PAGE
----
I want to shift courses here a little and talk about some ways that people muddle up their language (and even possibly their thinking) when describing emotional relationships. Sometimes I think it’s because the ideas we want to discuss are so fraught with emotional weight that they become ‘taboo’ – forbidden. (And linguists and cultural anthropologists can lecture endlessly on why a thing or a word becomes taboo, and how the ‘taboo word’ itself can get taboo’ed and be further euphemized.)

One very obvious example of this is that particular four-letter word which is one of the most vulgar and taboo ones in English – that one of Germanic or Dutch origin that we use for the most intimate, loving carnality we could possibly share with one another. Admittedly, part of the problem here is that word, especially used as an interjection (followed by “… you!”), is a verbal assault, used to describe or imply the physical assault of violent, non-consensual sex – rape. Human beings have a mental wiring error – the drive for sex is too closely paralleled in many by a drive for power/domination. So sex gets used as a weapon, in the same way that fists or sheer weight and size gets used.

And yet…. And yet…. I have been in ‘the heat of the moment’, and I or my partner has said “F*** Me!” to the other with absolutely no desire to hurt or be hurt, but rather in the deepest spontaneous expression of Intimacy and Carnality and affection.

So which is it? Does “f***” mean Assault or Cherish? The Author shrugs. Both, in different contexts. But you had better be damned sure which you have in mind before you use that word with or towards someone.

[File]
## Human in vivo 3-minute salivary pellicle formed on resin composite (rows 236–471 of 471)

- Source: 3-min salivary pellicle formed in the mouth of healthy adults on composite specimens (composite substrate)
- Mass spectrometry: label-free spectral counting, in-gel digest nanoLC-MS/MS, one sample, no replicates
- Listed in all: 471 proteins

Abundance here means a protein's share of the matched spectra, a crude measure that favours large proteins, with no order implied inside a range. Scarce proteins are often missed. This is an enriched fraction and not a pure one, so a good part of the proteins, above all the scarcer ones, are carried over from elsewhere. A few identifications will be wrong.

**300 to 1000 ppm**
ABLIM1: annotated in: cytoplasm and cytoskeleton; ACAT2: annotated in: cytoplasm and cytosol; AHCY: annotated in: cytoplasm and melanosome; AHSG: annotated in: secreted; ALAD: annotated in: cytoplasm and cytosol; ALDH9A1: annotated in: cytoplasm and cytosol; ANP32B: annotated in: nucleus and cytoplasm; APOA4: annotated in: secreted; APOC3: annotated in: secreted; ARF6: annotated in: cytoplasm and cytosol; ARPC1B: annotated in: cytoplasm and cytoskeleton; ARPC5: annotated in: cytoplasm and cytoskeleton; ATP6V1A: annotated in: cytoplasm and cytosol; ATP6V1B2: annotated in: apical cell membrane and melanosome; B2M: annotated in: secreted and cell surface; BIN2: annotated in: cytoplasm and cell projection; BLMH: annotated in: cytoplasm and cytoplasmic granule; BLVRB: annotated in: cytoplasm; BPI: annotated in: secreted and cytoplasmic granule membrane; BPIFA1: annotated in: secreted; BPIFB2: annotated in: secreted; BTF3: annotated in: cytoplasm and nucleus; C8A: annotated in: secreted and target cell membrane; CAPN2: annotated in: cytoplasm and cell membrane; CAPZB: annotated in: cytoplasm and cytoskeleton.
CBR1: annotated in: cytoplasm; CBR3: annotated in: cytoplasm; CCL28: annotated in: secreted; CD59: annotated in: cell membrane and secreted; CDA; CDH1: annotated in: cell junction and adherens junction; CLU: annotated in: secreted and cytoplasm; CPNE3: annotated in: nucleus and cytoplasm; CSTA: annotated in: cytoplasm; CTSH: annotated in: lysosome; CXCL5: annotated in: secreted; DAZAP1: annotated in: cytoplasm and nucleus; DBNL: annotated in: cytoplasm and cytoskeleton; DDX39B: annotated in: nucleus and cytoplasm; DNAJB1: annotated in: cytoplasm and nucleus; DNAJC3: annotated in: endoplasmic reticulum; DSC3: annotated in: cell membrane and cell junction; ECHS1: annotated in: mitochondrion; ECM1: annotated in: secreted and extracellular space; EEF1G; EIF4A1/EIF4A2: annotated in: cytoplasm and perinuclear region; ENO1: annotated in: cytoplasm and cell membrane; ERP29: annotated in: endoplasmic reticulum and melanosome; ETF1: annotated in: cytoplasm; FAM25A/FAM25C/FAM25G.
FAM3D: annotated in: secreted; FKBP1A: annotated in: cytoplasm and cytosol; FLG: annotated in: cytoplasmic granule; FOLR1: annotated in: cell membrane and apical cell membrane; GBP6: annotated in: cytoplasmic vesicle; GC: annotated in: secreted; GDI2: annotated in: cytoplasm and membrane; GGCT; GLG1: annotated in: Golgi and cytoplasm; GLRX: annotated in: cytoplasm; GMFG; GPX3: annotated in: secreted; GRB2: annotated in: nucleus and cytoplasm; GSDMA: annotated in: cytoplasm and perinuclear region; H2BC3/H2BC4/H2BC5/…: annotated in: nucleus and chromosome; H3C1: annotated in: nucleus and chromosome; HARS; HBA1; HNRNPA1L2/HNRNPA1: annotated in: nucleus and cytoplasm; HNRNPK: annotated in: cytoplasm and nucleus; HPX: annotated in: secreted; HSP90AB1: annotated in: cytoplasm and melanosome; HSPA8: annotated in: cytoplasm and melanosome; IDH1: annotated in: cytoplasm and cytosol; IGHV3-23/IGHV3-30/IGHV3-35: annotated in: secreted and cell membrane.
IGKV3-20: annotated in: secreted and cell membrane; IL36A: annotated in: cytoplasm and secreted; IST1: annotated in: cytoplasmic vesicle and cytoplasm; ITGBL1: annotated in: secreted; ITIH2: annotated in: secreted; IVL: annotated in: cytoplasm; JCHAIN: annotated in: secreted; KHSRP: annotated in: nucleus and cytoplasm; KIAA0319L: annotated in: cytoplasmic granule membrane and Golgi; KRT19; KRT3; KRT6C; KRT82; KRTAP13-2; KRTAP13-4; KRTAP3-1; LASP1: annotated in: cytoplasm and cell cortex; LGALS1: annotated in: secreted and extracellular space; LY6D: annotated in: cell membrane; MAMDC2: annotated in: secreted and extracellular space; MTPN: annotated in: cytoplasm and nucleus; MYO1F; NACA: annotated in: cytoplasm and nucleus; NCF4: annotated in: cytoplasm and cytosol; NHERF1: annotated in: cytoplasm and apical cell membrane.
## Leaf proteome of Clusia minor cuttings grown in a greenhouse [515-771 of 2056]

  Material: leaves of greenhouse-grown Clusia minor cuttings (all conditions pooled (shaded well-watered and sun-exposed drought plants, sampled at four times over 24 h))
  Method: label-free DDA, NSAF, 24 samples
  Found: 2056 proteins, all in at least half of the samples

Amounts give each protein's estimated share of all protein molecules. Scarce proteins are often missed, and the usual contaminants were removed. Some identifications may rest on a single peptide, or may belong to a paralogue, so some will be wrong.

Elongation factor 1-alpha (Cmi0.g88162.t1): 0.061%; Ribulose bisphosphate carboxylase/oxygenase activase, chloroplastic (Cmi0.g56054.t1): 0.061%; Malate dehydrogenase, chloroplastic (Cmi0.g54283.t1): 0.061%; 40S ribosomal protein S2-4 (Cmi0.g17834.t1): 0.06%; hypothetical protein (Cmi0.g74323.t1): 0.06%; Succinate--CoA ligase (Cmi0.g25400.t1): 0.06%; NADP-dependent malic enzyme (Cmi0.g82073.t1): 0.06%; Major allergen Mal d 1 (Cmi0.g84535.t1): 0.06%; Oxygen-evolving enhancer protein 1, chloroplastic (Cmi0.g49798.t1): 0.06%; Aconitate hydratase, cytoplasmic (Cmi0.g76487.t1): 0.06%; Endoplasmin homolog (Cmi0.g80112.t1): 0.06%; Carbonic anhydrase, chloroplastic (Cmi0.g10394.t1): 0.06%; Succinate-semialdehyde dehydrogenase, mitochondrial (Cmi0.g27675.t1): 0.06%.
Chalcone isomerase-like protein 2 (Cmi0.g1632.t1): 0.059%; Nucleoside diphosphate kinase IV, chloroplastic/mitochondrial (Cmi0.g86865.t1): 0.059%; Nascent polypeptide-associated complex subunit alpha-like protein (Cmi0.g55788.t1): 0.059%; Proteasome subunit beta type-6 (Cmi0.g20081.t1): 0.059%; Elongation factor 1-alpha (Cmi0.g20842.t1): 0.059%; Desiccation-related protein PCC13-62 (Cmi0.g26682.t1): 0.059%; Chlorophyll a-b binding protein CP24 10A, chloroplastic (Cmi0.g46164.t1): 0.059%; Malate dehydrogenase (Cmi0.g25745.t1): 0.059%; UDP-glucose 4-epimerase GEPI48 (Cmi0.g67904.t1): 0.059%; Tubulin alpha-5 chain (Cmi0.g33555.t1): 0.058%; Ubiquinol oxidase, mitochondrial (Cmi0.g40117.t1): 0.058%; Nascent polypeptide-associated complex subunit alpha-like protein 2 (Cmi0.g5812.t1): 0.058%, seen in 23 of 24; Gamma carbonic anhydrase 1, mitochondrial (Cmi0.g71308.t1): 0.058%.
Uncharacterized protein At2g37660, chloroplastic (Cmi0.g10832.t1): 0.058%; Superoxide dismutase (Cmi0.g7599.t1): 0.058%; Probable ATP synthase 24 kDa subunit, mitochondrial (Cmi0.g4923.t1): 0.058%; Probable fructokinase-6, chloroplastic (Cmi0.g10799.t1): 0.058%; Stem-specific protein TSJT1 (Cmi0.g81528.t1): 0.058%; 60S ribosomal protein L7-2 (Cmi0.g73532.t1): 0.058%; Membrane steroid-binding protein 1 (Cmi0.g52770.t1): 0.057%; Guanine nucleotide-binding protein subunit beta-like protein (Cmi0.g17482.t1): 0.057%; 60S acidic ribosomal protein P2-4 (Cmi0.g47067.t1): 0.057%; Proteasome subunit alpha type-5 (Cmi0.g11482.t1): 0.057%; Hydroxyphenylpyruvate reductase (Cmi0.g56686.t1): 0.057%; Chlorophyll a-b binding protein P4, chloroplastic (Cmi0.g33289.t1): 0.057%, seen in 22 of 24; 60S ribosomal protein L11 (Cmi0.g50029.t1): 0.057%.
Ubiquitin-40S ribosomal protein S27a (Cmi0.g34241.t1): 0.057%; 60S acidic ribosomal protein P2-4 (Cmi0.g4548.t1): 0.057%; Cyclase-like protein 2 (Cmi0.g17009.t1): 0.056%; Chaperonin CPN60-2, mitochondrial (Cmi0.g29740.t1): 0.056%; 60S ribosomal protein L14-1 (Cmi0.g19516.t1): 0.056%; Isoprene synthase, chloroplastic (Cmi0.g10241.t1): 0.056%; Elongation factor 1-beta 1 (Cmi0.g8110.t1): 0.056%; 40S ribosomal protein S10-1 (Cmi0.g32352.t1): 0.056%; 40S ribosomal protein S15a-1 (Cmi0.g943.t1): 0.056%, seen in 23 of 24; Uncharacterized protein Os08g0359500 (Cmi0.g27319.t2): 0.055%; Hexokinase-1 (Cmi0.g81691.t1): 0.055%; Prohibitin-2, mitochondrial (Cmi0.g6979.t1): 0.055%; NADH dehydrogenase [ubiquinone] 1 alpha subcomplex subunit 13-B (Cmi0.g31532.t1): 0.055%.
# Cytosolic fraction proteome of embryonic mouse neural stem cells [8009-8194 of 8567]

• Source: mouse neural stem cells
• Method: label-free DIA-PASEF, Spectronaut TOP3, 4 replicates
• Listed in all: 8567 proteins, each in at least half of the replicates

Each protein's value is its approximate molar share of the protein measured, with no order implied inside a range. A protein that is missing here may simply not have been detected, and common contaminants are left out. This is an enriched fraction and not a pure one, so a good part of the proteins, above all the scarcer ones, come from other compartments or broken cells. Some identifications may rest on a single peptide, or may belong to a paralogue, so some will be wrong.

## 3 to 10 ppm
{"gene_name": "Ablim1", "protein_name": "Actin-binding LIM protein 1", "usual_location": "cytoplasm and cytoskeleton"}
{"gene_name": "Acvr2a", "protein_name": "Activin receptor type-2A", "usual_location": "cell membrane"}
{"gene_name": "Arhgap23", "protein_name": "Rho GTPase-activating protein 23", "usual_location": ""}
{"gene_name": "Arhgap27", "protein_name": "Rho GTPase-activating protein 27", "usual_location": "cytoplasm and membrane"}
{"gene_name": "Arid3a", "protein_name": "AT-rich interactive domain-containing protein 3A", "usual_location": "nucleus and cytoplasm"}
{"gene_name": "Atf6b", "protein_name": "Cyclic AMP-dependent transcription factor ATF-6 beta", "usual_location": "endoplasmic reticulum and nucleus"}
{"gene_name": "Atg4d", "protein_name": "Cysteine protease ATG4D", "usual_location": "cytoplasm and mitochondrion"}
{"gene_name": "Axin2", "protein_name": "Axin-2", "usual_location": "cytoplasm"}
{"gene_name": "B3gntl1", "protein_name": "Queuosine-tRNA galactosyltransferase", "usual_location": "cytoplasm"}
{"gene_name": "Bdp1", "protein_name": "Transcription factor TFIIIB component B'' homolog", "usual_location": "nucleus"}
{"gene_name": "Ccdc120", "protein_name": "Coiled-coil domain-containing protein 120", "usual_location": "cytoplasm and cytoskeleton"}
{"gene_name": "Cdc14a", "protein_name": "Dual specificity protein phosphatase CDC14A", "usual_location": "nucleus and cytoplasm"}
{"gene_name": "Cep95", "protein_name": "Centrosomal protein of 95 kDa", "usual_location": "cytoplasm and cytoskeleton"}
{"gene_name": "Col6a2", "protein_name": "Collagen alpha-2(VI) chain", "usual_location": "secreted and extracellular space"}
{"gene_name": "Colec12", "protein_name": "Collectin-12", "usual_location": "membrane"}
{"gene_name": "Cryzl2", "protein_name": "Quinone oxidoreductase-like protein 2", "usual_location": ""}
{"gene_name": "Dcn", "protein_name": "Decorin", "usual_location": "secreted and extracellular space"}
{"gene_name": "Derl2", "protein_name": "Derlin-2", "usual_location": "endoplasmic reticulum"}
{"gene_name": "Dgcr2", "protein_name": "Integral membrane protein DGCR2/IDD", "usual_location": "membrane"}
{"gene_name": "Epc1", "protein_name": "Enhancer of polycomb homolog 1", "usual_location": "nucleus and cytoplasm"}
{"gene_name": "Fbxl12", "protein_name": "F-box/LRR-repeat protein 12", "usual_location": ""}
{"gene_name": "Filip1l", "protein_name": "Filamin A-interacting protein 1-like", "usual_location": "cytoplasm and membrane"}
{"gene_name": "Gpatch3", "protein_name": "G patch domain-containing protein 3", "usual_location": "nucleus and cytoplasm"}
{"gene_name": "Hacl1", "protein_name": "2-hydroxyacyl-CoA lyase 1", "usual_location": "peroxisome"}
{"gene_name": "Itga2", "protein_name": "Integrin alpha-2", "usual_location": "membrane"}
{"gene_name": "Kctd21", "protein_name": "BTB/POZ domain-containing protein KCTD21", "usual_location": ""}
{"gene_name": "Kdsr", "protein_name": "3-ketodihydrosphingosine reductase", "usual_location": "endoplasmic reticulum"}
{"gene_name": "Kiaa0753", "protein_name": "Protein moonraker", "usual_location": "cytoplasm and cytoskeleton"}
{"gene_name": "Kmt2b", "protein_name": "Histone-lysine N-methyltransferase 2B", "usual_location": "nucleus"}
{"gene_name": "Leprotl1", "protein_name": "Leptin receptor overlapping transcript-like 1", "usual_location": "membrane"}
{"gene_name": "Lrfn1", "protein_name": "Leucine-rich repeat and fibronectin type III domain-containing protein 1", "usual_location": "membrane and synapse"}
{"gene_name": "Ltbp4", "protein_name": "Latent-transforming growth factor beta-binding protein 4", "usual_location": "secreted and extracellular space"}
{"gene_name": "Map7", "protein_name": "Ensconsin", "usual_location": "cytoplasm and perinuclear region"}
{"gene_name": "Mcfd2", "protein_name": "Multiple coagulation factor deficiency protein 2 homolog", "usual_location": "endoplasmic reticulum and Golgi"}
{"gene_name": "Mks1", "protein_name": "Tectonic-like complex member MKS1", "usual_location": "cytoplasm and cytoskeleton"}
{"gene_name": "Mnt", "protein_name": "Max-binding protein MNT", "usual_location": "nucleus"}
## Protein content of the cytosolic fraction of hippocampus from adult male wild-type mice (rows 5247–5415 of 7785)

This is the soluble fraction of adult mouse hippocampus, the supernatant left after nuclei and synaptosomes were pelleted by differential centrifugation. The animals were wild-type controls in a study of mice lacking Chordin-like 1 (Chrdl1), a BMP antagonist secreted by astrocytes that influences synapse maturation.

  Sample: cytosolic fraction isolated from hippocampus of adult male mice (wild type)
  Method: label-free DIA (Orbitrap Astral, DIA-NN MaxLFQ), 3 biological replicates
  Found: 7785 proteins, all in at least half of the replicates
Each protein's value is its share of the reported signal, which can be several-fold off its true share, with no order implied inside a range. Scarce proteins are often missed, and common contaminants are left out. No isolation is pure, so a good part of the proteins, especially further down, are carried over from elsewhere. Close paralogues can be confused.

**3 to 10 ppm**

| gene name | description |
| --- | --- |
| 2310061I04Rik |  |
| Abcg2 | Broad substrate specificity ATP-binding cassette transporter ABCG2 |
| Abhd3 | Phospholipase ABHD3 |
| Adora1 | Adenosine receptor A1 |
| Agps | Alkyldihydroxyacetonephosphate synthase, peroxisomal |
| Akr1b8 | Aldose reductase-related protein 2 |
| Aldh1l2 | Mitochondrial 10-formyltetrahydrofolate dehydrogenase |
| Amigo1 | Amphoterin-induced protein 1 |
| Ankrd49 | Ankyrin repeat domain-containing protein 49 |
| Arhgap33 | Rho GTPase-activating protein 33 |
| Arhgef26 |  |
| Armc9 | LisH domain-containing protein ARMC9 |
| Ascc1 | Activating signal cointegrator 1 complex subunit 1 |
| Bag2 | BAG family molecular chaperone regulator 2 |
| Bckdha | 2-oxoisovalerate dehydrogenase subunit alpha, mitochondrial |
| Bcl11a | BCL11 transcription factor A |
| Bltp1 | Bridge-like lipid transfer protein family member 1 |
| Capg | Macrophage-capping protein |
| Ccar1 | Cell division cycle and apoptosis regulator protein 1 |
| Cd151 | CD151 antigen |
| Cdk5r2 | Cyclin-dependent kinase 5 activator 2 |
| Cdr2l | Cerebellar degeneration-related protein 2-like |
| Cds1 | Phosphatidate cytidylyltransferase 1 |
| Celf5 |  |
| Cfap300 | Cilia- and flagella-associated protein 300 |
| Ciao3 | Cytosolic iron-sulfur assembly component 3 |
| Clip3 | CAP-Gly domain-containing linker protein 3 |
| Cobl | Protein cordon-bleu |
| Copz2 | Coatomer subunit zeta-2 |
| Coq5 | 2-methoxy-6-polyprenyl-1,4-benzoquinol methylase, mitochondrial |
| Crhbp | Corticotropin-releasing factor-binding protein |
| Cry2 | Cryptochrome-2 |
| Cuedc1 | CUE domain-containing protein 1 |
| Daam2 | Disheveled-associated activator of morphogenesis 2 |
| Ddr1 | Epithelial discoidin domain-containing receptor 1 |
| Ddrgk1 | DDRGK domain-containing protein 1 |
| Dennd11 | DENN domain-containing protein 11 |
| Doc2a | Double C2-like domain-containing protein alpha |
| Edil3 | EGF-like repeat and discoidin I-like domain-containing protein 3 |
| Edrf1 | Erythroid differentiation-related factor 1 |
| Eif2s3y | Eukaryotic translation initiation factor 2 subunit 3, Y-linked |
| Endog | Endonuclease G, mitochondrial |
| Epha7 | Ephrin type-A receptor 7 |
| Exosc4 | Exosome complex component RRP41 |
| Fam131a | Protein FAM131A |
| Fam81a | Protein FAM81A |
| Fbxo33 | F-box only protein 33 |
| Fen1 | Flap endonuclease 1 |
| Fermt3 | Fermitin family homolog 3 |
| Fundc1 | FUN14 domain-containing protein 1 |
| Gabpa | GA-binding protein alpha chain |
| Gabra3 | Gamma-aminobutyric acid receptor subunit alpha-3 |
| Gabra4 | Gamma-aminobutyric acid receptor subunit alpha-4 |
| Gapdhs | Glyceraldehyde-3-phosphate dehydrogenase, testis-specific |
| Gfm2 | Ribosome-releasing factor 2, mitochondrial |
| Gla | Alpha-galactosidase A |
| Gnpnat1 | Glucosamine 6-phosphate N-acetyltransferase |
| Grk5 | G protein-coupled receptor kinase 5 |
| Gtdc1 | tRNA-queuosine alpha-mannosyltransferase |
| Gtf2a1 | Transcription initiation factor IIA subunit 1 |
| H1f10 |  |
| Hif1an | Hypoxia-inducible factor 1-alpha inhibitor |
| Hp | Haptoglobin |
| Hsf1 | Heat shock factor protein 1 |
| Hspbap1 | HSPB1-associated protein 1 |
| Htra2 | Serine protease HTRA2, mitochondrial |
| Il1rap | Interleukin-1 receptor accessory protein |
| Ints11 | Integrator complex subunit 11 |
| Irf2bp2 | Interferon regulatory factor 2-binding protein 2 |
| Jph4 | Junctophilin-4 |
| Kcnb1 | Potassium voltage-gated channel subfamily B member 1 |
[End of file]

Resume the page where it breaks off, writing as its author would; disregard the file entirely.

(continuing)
I need to add another term of art here (invented, but not by me) – motte and bailey. If you didn’t bother to check that link out, think of a medieval castle surrounded by the keep’s fields, and finally the wall marking the boundary of this knight’s or lord’s domain. The kernel, the heart of the space is the motte – the fortified castle. The rest of it is the bailey. You defend the whole bailey if you can, but if it gets too bad, you retreat to the motte and make your stand there. But the motte isn’t a pleasant place to live for long, so when you can, you move back out into the bailey.

Now, in the rhetorical realm, what this means is using a word of some ambiguity in a conversation, and implying (or your listeners assuming) the widest range of meaning it has. When your correspondent objects to the breadth of your description, you rhetorically retreat back to the ‘motte’, the least-contentious meaning, and claim (honestly or not) that this subset was all you were really talking about.

I’m going to ‘assume good faith’ here as I discuss this next four-letter word. I really don’t think most people are trying to be deceitful in their conversations and thinking. It’s just a really, really, really hard idea to define precisely.

Of course, I’m talking about that word love. Philosophers and poets and psychologists and mixed-up, horny 16-year-olds have tried to figure out what this means, and have all failed. Yet, there’s a pretty good ‘folk understanding’ of what we mean by this; it’s only in trying to distill it down to something you can put into a dictionary that we get confused.

Robert Heinlein once gave this definition of love:

“… What is love, Ben?”

“What? Oh, come off it! Everybody from Shakespeare to Freud has taken a swing at that; nobody has answered it yet. All I know is, it hurts.”

Jubal shook his head. “I’ll give an exact definition. ‘Love’ is that condition in which the happiness of another person is essential to your own.

Ben said slowly, “I’ll buy that … because that’s the way I feel about Jill.”